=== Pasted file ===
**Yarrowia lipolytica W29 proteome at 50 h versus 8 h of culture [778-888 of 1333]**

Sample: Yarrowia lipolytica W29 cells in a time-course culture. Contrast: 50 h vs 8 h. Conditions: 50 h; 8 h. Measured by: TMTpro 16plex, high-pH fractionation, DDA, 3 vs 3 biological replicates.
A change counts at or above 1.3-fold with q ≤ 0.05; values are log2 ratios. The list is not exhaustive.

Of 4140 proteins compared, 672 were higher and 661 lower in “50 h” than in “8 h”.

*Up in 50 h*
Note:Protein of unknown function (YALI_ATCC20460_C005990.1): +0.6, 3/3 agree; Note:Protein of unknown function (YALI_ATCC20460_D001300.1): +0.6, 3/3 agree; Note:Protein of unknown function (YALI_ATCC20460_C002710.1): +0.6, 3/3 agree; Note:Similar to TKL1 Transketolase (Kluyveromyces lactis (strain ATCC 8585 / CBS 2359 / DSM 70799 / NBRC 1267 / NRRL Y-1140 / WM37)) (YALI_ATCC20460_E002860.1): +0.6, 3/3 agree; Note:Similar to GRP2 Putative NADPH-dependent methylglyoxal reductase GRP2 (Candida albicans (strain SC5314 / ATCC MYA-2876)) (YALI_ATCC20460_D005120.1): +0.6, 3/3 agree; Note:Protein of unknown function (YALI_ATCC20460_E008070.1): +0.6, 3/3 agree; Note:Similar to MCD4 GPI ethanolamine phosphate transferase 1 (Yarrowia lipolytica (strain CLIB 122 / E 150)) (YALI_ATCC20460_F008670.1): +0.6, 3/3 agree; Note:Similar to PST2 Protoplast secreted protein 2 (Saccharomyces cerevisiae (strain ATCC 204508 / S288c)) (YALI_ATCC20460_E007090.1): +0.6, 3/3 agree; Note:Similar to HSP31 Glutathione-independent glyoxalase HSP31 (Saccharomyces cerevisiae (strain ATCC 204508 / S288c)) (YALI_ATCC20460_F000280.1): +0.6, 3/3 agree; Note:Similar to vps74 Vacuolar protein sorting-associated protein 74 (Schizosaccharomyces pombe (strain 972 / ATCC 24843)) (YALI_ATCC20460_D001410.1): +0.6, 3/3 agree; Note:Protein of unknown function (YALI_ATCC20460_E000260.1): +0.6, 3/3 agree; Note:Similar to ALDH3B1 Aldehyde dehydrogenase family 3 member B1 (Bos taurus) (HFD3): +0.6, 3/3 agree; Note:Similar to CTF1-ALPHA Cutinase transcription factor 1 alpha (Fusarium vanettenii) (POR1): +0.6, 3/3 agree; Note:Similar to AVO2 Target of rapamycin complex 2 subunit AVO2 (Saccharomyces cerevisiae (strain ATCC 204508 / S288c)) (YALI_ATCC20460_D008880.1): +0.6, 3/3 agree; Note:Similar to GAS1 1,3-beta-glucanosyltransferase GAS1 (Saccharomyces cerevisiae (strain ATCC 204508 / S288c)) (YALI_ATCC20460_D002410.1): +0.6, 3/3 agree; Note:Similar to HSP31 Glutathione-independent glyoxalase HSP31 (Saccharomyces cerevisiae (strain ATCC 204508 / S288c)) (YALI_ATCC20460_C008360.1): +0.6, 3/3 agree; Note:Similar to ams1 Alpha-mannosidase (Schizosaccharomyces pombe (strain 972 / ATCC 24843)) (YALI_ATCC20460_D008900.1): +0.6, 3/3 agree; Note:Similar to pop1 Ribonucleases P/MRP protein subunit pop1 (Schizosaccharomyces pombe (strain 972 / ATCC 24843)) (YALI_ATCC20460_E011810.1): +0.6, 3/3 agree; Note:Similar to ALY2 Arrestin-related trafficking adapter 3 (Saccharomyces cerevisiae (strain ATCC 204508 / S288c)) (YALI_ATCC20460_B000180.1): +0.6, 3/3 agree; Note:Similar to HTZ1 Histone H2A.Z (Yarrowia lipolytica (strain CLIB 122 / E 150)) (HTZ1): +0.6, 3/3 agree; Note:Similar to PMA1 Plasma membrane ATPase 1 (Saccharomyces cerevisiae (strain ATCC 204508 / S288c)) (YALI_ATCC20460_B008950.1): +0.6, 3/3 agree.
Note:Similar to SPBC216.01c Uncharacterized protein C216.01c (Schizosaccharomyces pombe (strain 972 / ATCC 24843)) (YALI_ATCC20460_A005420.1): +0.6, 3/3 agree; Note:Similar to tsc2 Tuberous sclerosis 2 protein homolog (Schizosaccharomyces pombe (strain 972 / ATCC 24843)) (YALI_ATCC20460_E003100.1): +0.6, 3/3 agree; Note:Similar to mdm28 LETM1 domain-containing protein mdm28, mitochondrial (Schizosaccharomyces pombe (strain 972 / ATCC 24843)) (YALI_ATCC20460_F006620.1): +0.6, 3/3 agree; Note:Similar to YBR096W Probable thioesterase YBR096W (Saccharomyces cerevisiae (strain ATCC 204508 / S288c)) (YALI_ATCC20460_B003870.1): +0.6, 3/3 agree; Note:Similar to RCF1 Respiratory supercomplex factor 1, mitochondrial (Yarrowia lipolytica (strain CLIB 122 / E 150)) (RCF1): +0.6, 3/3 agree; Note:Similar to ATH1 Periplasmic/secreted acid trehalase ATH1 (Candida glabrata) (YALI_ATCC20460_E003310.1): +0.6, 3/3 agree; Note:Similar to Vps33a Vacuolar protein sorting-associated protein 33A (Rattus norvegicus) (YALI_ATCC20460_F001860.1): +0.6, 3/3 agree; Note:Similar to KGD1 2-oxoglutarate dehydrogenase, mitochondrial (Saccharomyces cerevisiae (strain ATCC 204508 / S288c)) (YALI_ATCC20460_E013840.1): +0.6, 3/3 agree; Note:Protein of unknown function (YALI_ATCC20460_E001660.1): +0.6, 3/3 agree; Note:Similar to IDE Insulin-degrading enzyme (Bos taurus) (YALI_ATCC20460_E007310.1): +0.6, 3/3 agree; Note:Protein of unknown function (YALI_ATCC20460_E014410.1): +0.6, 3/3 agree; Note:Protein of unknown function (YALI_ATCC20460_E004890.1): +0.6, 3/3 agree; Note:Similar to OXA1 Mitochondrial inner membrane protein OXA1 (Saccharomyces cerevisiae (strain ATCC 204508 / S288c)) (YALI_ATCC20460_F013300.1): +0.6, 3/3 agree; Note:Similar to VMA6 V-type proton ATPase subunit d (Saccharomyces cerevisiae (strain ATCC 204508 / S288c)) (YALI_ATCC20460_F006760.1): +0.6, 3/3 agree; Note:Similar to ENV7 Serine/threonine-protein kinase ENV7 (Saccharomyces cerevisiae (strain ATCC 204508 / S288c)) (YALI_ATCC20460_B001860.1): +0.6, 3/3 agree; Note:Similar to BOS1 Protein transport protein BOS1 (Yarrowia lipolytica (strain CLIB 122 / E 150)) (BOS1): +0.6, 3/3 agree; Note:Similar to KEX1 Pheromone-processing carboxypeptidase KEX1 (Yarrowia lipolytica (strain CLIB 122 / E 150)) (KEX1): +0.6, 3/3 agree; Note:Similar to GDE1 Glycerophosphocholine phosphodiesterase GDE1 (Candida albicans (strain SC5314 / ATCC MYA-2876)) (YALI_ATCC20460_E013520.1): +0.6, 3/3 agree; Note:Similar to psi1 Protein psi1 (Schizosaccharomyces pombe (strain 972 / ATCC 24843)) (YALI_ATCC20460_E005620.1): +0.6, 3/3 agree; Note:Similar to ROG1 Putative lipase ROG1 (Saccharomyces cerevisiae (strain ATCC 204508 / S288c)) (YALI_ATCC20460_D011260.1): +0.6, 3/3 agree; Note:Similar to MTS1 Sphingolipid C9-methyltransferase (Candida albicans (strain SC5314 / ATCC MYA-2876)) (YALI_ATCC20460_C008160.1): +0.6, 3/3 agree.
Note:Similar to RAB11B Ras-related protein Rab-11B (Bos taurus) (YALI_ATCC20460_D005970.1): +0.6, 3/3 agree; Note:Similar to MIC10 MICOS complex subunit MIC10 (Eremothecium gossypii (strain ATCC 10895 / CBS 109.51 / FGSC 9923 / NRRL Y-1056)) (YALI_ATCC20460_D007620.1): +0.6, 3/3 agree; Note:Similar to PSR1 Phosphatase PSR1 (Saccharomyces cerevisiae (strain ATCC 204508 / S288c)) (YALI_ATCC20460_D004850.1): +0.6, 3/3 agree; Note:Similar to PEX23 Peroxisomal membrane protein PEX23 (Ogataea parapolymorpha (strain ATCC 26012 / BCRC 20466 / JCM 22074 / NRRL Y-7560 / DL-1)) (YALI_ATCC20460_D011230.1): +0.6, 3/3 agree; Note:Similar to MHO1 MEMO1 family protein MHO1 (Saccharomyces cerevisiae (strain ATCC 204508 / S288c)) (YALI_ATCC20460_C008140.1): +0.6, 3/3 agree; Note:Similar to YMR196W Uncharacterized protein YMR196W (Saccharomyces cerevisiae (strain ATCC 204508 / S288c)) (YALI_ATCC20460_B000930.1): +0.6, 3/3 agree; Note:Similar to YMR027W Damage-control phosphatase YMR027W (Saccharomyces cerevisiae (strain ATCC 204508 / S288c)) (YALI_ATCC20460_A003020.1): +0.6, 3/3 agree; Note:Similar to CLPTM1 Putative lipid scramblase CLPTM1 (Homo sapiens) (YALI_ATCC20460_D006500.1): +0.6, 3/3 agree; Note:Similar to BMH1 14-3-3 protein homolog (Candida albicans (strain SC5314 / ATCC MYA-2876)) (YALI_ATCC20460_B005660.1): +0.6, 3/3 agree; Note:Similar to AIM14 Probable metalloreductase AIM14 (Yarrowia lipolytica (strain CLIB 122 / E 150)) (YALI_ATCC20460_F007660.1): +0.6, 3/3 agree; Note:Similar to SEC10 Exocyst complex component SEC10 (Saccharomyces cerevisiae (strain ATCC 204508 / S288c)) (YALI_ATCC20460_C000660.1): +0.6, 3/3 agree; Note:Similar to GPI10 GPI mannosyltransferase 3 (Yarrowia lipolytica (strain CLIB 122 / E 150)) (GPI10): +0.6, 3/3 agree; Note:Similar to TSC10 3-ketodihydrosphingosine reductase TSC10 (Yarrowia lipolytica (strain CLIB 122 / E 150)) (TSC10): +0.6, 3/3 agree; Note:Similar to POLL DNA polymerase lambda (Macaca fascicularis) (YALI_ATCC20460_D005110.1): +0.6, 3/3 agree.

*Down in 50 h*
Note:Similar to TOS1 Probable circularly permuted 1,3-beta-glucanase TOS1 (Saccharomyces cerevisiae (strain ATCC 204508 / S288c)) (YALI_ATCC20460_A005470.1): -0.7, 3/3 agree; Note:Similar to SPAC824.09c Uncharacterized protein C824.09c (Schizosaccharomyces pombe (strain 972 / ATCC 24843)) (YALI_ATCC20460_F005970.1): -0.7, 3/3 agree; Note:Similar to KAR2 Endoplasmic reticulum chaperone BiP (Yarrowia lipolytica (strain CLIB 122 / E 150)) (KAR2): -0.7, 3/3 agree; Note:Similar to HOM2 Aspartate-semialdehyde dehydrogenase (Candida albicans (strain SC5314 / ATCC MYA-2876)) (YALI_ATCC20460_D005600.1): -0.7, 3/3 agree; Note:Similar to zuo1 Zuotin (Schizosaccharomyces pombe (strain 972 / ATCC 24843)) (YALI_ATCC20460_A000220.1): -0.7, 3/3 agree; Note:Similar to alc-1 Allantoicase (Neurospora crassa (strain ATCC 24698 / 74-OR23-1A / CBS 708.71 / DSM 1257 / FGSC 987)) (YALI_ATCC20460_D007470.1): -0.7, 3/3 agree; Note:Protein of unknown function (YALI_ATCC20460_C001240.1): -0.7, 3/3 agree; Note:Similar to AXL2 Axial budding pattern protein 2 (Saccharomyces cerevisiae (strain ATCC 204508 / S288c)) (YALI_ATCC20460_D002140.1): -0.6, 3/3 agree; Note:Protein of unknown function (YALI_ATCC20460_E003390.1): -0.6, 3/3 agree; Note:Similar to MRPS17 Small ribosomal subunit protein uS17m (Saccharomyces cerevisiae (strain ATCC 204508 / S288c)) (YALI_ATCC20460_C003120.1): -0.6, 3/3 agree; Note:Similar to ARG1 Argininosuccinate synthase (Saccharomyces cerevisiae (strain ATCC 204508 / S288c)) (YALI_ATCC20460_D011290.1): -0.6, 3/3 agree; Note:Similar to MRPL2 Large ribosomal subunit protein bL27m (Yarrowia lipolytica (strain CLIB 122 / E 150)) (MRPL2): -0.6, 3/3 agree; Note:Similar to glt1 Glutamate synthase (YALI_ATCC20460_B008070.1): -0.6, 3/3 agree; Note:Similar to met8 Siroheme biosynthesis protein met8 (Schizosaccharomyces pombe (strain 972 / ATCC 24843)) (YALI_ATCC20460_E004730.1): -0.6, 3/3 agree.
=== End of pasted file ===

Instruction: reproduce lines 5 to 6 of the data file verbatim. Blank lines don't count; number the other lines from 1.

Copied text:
*Up in 50 h*
Note:Protein of unknown function (YALI_ATCC20460_C005990.1): +0.6, 3/3 agree; Note:Protein of unknown function (YALI_ATCC20460_D001300.1): +0.6, 3/3 agree; Note:Protein of unknown function (YALI_ATCC20460_C002710.1): +0.6, 3/3 agree; Note:Similar to TKL1 Transketolase (Kluyveromyces lactis (strain ATCC 8585 / CBS 2359 / DSM 70799 / NBRC 1267 / NRRL Y-1140 / WM37)) (YALI_ATCC20460_E002860.1): +0.6, 3/3 agree; Note:Similar to GRP2 Putative NADPH-dependent methylglyoxal reductase GRP2 (Candida albicans (strain SC5314 / ATCC MYA-2876)) (YALI_ATCC20460_D005120.1): +0.6, 3/3 agree; Note:Protein of unknown function (YALI_ATCC20460_E008070.1): +0.6, 3/3 agree; Note:Similar to MCD4 GPI ethanolamine phosphate transferase 1 (Yarrowia lipolytica (strain CLIB 122 / E 150)) (YALI_ATCC20460_F008670.1): +0.6, 3/3 agree; Note:Similar to PST2 Protoplast secreted protein 2 (Saccharomyces cerevisiae (strain ATCC 204508 / S288c)) (YALI_ATCC20460_E007090.1): +0.6, 3/3 agree; Note:Similar to HSP31 Glutathione-independent glyoxalase HSP31 (Saccharomyces cerevisiae (strain ATCC 204508 / S288c)) (YALI_ATCC20460_F000280.1): +0.6, 3/3 agree; Note:Similar to vps74 Vacuolar protein sorting-associated protein 74 (Schizosaccharomyces pombe (strain 972 / ATCC 24843)) (YALI_ATCC20460_D001410.1): +0.6, 3/3 agree; Note:Protein of unknown function (YALI_ATCC20460_E000260.1): +0.6, 3/3 agree; Note:Similar to ALDH3B1 Aldehyde dehydrogenase family 3 member B1 (Bos taurus) (HFD3): +0.6, 3/3 agree; Note:Similar to CTF1-ALPHA Cutinase transcription factor 1 alpha (Fusarium vanettenii) (POR1): +0.6, 3/3 agree; Note:Similar to AVO2 Target of rapamycin complex 2 subunit AVO2 (Saccharomyces cerevisiae (strain ATCC 204508 / S288c)) (YALI_ATCC20460_D008880.1): +0.6, 3/3 agree; Note:Similar to GAS1 1,3-beta-glucanosyltransferase GAS1 (Saccharomyces cerevisiae (strain ATCC 204508 / S288c)) (YALI_ATCC20460_D002410.1): +0.6, 3/3 agree; Note:Similar to HSP31 Glutathione-independent glyoxalase HSP31 (Saccharomyces cerevisiae (strain ATCC 204508 / S288c)) (YALI_ATCC20460_C008360.1): +0.6, 3/3 agree; Note:Similar to ams1 Alpha-mannosidase (Schizosaccharomyces pombe (strain 972 / ATCC 24843)) (YALI_ATCC20460_D008900.1): +0.6, 3/3 agree; Note:Similar to pop1 Ribonucleases P/MRP protein subunit pop1 (Schizosaccharomyces pombe (strain 972 / ATCC 24843)) (YALI_ATCC20460_E011810.1): +0.6, 3/3 agree; Note:Similar to ALY2 Arrestin-related trafficking adapter 3 (Saccharomyces cerevisiae (strain ATCC 204508 / S288c)) (YALI_ATCC20460_B000180.1): +0.6, 3/3 agree; Note:Similar to HTZ1 Histone H2A.Z (Yarrowia lipolytica (strain CLIB 122 / E 150)) (HTZ1): +0.6, 3/3 agree; Note:Similar to PMA1 Plasma membrane ATPase 1 (Saccharomyces cerevisiae (strain ATCC 204508 / S288c)) (YALI_ATCC20460_B008950.1): +0.6, 3/3 agree.